This is a new one for me, I've been tagged by Ben Hall to follow up on this 'meme' that's doing the rounds. Thanks Ben!
How old were you when you first started in programming?
I was probably 13 years old when I was given a book on BASIC programming. It was a spiral bound, hand written introduction. I wish I could find a reference to it on Google because I remember it as being an excellent tutorial for novice programmers. I spent months hand writing BASIC programs and executing them manually before my parents relented and bought me a TRS-80. I really really wanted an Apple II, but they were far too expensive at the time, three or four times as much as the 'trash 80'. The cassette tape based storage thingy never worked which meant that I would write a program, execute it and then start all over again the next time I turned the machine on. My best effort was probably a space landing game which incorporated Newton's laws of motion. You had to use trusters to land a lunar module on the only flat piece of ground the 'moon'. I'd grown up with the Apollo moon shots and was totally obsessed with space at the time.
What was your first programming language?
BASIC, see above.
What was the first real program you wrote?
Ah ha, I see I've answered all the questions already!
What languages have you used since you started programming?
As a teenager it was pretty much TRS-80 BASIC, but I also studied COBOL for Computer Science 'A' level. I had a friend who could write Z-80 machine code straight from his head which I was very impressed with, but I never managed more than making the screen flicker myself.
What was your first professional programming gig?
After being obsessed with programming in my early teens, I abandoned it for the electric guitar. Yes, I was seduced by Rock. I spent the next few years playing in several no-hope bands and backpacking around the world. I was only after doing a degree in Development Studies and working as an English teacher in Japan for two years that I rediscovered computers and found that I still got a huge kick out of programming. I went back to college and did an IT masters degree and then got my first professional programming gig with a small company called SD Partners. It was a great 'in the deep end' experience and I got to write several VB/SQL Server client-server systems in the two years that I was with them.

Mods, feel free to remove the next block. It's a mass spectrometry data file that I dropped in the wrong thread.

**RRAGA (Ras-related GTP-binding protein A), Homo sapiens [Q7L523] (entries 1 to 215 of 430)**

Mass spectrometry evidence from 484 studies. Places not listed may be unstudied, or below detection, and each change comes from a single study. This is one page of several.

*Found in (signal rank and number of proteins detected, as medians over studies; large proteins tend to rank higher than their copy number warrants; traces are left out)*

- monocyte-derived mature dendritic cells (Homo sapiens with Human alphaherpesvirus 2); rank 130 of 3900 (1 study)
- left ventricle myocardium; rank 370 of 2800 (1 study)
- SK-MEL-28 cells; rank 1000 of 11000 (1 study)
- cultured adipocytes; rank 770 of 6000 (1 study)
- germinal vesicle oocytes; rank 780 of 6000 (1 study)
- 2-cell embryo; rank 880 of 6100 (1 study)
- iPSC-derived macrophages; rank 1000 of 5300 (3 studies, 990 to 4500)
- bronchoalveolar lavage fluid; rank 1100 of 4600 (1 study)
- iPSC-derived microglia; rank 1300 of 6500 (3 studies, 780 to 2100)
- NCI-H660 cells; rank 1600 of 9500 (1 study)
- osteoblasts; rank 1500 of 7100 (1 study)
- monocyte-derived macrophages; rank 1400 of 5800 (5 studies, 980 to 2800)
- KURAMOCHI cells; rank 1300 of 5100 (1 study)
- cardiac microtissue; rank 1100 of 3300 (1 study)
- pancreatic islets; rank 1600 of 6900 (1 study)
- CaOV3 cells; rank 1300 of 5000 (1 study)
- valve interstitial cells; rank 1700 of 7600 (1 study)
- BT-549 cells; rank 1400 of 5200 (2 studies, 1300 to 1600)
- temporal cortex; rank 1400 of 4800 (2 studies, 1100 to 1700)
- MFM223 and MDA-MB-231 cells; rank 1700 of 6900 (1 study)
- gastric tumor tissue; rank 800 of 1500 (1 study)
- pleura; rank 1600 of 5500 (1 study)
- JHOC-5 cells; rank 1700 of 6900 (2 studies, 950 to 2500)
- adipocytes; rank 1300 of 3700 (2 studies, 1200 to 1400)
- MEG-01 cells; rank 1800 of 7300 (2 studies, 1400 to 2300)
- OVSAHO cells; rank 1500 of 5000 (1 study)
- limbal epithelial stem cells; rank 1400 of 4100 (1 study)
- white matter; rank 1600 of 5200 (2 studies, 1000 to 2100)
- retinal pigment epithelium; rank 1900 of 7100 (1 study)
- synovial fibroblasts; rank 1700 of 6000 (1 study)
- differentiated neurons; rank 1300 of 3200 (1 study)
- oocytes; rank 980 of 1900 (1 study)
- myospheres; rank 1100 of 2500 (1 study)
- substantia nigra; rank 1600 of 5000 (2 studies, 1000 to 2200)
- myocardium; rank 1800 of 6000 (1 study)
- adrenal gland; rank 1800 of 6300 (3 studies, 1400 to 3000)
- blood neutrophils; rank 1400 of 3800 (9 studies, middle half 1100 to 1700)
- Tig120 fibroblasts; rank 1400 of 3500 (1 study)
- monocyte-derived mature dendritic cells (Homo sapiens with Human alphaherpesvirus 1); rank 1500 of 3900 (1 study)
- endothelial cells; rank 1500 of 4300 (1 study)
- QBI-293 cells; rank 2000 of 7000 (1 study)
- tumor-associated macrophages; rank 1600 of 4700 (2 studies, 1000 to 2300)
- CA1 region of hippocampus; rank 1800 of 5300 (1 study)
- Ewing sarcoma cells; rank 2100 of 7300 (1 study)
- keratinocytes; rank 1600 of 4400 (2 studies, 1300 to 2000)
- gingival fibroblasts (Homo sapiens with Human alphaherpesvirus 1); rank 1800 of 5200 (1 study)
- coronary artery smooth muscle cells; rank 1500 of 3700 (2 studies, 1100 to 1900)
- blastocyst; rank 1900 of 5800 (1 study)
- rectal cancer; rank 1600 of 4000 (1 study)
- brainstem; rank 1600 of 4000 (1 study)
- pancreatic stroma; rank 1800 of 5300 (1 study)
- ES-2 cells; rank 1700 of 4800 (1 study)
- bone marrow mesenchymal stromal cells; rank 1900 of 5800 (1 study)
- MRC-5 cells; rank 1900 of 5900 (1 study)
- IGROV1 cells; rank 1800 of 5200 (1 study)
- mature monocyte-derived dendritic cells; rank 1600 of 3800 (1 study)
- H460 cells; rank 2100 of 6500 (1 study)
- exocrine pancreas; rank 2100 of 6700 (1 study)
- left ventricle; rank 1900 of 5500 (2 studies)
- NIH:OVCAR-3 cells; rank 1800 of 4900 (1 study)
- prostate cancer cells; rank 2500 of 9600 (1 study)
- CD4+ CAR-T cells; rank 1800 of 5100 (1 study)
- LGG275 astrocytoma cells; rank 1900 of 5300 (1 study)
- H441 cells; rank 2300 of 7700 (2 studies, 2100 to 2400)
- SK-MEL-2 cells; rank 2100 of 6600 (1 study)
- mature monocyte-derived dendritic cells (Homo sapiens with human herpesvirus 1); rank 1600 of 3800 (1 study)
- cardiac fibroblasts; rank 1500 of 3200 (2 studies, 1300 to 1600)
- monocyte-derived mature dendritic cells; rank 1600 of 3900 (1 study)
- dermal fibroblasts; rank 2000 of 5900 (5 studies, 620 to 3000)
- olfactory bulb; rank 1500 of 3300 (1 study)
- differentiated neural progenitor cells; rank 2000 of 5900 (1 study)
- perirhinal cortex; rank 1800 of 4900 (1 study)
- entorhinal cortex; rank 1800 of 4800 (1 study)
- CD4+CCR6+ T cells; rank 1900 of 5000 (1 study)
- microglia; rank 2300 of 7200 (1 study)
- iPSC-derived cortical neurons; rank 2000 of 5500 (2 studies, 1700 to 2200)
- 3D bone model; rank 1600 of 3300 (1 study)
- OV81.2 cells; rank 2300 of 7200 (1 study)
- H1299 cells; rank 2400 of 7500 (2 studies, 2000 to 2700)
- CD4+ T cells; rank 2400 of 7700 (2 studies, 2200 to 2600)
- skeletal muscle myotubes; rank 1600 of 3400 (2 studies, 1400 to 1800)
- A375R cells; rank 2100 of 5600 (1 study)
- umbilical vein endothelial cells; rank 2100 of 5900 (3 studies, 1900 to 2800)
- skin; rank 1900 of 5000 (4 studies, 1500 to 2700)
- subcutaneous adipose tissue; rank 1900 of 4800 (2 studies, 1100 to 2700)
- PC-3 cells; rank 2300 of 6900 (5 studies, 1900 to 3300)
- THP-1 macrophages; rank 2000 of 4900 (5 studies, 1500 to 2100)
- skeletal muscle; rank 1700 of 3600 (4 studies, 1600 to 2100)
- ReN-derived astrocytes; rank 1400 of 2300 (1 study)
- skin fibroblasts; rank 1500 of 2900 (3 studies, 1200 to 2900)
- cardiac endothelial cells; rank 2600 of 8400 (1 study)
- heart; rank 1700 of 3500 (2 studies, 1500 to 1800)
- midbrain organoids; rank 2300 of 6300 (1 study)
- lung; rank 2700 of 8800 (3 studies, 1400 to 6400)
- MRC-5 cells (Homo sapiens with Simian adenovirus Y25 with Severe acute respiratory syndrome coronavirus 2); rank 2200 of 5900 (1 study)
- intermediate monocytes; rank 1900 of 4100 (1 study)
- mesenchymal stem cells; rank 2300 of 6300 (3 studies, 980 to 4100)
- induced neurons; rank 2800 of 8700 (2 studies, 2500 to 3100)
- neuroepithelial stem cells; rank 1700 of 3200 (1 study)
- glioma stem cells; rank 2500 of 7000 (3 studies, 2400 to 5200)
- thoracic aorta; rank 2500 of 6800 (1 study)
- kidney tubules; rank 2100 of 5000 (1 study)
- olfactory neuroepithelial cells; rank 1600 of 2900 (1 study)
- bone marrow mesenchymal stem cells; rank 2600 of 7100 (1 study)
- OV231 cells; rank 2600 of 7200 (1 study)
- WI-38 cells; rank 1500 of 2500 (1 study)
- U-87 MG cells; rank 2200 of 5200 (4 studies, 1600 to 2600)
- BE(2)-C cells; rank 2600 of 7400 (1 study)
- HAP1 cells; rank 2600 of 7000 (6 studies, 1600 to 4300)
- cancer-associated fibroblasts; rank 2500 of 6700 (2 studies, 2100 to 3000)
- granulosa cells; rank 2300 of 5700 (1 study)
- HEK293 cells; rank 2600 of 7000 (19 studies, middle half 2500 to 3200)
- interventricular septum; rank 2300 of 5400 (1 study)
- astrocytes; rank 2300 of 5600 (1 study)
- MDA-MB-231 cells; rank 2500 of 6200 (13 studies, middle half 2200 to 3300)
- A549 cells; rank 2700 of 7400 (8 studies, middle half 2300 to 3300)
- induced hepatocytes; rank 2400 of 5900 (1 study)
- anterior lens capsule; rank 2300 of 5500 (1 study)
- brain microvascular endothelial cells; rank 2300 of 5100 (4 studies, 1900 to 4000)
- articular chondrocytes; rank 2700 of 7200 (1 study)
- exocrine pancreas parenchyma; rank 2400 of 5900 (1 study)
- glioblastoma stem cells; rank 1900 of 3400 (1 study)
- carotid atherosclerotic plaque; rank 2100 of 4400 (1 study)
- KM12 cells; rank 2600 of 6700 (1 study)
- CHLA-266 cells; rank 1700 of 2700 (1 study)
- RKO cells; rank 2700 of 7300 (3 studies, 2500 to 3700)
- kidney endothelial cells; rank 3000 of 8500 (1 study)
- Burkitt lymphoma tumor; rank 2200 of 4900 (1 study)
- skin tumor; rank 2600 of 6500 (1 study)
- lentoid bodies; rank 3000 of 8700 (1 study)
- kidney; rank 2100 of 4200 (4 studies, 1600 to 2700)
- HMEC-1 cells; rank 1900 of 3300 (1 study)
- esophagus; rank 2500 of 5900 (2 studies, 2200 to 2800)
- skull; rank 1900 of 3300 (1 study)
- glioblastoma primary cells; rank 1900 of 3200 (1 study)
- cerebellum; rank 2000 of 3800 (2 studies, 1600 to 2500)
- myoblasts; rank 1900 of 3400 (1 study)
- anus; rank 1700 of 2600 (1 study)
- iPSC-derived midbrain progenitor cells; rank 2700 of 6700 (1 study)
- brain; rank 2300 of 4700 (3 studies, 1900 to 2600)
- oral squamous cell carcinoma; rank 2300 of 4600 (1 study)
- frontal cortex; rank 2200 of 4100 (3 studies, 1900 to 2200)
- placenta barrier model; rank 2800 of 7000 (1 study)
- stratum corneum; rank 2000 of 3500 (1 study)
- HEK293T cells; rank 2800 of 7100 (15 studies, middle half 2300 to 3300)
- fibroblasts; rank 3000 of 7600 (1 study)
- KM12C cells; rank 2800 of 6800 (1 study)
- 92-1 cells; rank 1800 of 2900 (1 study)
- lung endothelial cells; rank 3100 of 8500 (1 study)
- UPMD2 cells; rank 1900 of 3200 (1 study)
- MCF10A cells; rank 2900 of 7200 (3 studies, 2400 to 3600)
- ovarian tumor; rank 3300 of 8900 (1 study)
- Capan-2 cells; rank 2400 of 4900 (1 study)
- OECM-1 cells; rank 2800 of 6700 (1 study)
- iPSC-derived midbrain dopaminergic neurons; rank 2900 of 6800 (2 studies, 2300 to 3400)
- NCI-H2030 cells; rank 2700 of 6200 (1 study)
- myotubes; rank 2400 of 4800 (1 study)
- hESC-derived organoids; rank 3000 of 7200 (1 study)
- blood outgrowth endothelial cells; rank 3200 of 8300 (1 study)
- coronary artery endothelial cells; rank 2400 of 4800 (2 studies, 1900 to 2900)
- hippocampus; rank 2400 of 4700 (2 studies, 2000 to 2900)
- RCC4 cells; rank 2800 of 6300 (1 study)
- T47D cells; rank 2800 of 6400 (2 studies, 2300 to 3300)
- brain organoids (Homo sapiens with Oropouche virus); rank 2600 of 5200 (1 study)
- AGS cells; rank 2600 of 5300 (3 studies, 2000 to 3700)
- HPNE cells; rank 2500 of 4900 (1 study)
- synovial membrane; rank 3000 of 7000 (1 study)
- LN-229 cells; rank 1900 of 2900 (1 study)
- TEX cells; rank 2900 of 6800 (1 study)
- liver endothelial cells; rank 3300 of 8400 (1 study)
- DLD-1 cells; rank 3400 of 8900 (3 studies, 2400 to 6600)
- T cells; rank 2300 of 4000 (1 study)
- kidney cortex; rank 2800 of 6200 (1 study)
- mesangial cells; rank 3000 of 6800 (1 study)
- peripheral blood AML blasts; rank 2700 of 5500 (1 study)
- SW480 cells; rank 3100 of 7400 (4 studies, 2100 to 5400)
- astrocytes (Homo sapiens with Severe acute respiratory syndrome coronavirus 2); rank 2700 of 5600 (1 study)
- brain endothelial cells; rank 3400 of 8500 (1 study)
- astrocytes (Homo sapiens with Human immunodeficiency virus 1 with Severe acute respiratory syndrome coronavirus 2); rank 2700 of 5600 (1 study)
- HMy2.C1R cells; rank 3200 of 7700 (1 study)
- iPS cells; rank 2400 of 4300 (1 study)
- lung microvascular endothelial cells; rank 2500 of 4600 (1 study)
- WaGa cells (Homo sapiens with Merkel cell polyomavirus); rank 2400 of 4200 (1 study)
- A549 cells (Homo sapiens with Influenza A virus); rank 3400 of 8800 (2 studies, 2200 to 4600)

If you knew then what you know now, would you have started programming?
Oh yes, without a doubt. In fact I wouldn't have stopped for ten years.
If there is one thing you learned along the way that you would tell new developers, what would it be?
There's an art to programming that goes beyond the tools. I didn't really discover this until five years into my professional programming career when I read Agile Software Development by Bob Martin. That book changed my life and it didn't mention a single Microsoft tool that I was currently using. Languages, Frameworks and APIs come and go, but patterns and principles of good software engineering stay around for a lot longer. Concentrate on those.
What's the most fun you've ever had programming?
It's when you discover a great abstraction, one that suddenly turns hundreds of lines of hackery into a beautiful extensible structure. That doesn't happen enough for me, but when it does I go home after work on cloud nine.
Recently I've really enjoyed creating Suteki Shop. As a hired-gun developer I rarely get to do things exactly as I want so it was really nice being able to build a show case of exactly how I think an application should be written. The problem is, 3 months later, I've totally changed my mind :P
Who am I calling out?